Dallas beer fans just got another drinking destination with the opening of the Brass Tap last week, bringing a whopping 80 draft lines and 120 bottles to Prosper.
The 170-seat location (790 N. Preston Road), which opened for lunch and dinner service on Monday, May 6, is part of the Florida-born brand dedicated to craft beer. There’s about 60 franchised locations from coast to coast, and Prosper’s opening represents the start of a big Dallas-area expansion.
The menu is built around bar fare that pairs well with its beer ($5-$12), with flatbreads, burgers, tacos, shrimp-topped salads, Sirloin steak nachos, and Brussels sprouts as part of its opening lineup. Desserts call for chocolate lava cake and cheese cake, with plans to add more.
The expansion-minded brand already plans to blanket the Dallas area with four more franchised locations in the next five to seven years, area franchise partner Sid Patel tells Eater. Other up-and-coming neighborhoods in McKinney, Frisco, and Murphy are being considered. Patel honed a personal love for IPAs and sour beers while running a beer and wine shop in McKinney, Texas for the past seven years.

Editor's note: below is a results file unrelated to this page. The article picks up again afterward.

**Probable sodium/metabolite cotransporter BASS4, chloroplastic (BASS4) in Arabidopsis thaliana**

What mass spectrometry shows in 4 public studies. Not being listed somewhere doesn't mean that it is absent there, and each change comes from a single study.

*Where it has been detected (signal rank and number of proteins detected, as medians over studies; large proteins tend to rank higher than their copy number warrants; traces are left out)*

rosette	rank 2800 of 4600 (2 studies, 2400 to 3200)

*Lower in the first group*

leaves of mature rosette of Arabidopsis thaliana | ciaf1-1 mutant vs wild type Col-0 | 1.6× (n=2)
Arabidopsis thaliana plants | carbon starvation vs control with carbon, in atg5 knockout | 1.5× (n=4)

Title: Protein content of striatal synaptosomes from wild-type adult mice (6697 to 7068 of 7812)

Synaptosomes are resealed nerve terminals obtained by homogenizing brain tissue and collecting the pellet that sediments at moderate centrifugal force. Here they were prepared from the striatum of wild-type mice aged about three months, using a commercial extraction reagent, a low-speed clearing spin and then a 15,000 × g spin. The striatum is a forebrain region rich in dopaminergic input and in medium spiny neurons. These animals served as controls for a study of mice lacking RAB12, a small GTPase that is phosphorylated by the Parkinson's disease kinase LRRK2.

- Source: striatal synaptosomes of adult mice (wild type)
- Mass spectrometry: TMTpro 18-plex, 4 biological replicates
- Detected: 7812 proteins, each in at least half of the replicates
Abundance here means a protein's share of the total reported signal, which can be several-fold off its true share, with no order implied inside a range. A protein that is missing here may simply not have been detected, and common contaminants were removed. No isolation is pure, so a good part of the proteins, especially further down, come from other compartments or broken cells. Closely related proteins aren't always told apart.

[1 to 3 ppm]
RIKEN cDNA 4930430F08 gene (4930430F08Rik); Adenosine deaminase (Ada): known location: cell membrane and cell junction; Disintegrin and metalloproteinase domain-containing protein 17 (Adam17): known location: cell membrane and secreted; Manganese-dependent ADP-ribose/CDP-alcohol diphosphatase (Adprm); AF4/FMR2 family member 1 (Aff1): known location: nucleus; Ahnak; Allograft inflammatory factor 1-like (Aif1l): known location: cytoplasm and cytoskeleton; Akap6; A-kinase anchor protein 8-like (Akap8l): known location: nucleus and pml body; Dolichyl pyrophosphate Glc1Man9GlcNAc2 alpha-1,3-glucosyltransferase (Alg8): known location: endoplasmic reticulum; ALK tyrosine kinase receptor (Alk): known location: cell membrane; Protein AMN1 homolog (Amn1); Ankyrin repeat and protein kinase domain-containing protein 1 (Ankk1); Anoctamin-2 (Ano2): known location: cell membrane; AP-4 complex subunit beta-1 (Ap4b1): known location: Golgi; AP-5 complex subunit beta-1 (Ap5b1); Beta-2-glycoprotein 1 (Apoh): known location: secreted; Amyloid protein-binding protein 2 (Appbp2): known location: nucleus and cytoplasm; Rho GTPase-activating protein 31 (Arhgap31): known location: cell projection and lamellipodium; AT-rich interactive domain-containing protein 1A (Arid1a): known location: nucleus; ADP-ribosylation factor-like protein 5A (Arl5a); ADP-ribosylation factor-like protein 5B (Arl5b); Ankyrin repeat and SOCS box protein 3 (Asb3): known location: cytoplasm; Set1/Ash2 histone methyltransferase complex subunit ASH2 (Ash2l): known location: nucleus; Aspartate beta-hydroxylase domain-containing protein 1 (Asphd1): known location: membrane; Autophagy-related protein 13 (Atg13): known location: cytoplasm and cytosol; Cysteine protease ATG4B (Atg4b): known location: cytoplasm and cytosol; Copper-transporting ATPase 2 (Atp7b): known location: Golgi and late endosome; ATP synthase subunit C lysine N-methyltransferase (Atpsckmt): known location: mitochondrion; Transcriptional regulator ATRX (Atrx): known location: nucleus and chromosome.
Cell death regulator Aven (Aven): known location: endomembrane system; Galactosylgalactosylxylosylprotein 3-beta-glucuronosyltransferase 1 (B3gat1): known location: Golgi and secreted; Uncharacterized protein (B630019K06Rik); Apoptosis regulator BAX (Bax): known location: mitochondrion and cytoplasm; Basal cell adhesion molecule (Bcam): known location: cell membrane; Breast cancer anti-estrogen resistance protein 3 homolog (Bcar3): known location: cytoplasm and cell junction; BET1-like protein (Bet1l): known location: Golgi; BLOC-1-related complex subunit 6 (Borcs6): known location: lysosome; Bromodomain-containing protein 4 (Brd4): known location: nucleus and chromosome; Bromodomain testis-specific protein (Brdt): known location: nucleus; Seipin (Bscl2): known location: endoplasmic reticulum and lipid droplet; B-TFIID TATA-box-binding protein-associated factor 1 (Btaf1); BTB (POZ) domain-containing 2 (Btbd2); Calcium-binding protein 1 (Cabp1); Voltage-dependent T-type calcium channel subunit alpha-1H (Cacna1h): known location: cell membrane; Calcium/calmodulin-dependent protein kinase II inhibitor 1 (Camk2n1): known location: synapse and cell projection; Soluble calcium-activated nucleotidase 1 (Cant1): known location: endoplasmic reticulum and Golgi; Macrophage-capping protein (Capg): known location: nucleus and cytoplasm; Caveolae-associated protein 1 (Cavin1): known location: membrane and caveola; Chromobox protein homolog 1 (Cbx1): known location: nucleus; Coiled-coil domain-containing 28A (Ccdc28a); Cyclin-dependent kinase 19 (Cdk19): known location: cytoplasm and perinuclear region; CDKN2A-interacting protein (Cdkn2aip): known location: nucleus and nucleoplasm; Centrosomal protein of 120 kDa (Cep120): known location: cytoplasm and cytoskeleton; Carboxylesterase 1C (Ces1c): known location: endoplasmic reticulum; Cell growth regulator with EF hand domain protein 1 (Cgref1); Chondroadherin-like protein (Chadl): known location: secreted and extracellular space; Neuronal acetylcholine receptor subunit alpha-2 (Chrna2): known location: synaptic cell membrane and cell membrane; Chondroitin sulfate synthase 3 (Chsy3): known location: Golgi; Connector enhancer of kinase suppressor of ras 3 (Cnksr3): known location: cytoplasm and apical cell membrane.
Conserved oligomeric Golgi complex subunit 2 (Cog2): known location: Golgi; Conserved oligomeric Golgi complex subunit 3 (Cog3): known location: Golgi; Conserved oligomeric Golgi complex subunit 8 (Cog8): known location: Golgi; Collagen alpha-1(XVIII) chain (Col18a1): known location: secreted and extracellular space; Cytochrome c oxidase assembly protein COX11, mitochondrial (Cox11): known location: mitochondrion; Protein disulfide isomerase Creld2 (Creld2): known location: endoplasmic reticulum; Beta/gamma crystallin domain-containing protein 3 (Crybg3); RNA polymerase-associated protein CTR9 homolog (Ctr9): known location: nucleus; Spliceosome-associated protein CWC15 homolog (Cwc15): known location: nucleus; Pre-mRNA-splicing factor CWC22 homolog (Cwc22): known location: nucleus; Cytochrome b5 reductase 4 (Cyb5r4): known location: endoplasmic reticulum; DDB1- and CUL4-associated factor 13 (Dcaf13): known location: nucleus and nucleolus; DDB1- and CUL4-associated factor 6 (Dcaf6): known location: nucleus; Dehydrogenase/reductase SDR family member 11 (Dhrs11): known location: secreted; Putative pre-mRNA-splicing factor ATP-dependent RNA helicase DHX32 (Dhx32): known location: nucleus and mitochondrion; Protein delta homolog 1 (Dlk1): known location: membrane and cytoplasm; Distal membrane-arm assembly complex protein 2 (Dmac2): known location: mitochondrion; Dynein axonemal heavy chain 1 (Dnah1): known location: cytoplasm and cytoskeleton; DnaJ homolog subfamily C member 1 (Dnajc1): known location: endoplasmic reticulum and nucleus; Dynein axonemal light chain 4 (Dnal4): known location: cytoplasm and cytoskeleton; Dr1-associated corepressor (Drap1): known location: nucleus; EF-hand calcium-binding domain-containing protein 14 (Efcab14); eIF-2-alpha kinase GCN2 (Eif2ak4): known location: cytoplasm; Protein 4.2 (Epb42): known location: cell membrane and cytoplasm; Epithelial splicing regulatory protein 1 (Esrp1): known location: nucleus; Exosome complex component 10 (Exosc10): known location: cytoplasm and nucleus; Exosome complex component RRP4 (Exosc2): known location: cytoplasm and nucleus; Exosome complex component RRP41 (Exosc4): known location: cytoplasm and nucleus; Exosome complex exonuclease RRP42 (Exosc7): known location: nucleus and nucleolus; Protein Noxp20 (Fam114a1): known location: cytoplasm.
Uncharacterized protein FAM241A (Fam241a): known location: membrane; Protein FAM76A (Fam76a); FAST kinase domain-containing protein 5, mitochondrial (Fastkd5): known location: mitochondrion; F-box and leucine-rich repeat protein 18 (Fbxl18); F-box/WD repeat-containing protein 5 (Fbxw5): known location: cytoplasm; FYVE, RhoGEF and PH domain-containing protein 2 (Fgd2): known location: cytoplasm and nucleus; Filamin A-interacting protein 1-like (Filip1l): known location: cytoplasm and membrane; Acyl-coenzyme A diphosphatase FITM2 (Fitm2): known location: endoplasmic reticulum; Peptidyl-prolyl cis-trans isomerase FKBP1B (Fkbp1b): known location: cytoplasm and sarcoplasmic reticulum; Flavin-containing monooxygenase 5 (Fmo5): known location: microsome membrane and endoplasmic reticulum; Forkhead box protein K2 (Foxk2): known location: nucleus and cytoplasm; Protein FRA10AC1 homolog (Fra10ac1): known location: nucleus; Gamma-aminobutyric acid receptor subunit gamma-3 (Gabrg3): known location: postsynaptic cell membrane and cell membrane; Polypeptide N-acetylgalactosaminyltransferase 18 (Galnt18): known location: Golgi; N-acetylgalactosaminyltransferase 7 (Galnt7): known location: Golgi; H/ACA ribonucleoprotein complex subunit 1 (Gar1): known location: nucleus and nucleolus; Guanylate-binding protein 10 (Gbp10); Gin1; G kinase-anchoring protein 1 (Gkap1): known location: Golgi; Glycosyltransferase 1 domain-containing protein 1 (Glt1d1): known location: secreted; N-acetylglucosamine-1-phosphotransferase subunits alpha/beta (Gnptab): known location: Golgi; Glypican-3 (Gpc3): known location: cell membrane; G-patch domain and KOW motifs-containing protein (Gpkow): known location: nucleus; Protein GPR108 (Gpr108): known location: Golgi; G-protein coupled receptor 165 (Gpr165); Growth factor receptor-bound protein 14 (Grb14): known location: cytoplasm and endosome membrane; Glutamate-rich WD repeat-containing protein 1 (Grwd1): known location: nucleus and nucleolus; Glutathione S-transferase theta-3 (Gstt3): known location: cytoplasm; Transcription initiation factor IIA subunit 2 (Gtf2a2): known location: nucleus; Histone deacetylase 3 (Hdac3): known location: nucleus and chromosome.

Texas’s booming craft beer scene, which includes over 35 breweries in the DFW area alone, is fueling The Brass Tap’s expansion plans. Half of its taps are Texas beers. ”People love local,” he says, name-dropping Celestial Beerworks, Community Beer Co., and Deep Ellum Brewing Co. as some of the bar’s most popular pours. Bottles hail from a range of geographical hot beds for beer-making, with Belgium and East and West Coast brews in the mix. Only 10 of its 80 beers on draft will consistently stay put.
Texas is dotted with other Brass Tap locations under different franchise deals, with one recently debuting in Houston. Another in Roanoke debuted about a year ago. The Prosper location sports an industrial chic look, with modern light fixtures, guitars hanging on the walls, a chalkboard spelling out daily selections, and a TV-lined bar comprised of reclaimed wood accents. Live music could be coming soon, he says. Cocktails ($8-$11) carry an upscale bent -- think a Pickled Vesper and raspberry lemon drop martini -- and a barrel-aged program helps fill out Old Fashioneds and other bourbon drinks. There’s no beer made on-site, he adds.
Hours are Sunday to Friday, from 11 a.m to midnight, and Saturday until 1 a.m.